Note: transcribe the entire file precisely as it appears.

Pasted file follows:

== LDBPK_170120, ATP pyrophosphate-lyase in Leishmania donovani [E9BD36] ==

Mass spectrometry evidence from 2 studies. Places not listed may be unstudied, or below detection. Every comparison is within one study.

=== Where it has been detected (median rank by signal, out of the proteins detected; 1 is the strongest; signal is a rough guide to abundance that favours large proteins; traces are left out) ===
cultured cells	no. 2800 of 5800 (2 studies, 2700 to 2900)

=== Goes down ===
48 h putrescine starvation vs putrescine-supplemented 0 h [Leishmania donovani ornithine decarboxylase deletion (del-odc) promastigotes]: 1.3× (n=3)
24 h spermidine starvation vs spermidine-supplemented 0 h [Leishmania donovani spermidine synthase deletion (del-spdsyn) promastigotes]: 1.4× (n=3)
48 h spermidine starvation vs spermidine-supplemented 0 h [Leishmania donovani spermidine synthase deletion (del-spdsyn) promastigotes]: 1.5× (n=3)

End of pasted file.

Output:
== LDBPK_170120, ATP pyrophosphate-lyase in Leishmania donovani [E9BD36] ==

Mass spectrometry evidence from 2 studies. Places not listed may be unstudied, or below detection. Every comparison is within one study.

=== Where it has been detected (median rank by signal, out of the proteins detected; 1 is the strongest; signal is a rough guide to abundance that favours large proteins; traces are left out) ===
cultured cells	no. 2800 of 5800 (2 studies, 2700 to 2900)

=== Goes down ===
48 h putrescine starvation vs putrescine-supplemented 0 h [Leishmania donovani ornithine decarboxylase deletion (del-odc) promastigotes]: 1.3× (n=3)
24 h spermidine starvation vs spermidine-supplemented 0 h [Leishmania donovani spermidine synthase deletion (del-spdsyn) promastigotes]: 1.4× (n=3)
48 h spermidine starvation vs spermidine-supplemented 0 h [Leishmania donovani spermidine synthase deletion (del-spdsyn) promastigotes]: 1.5× (n=3)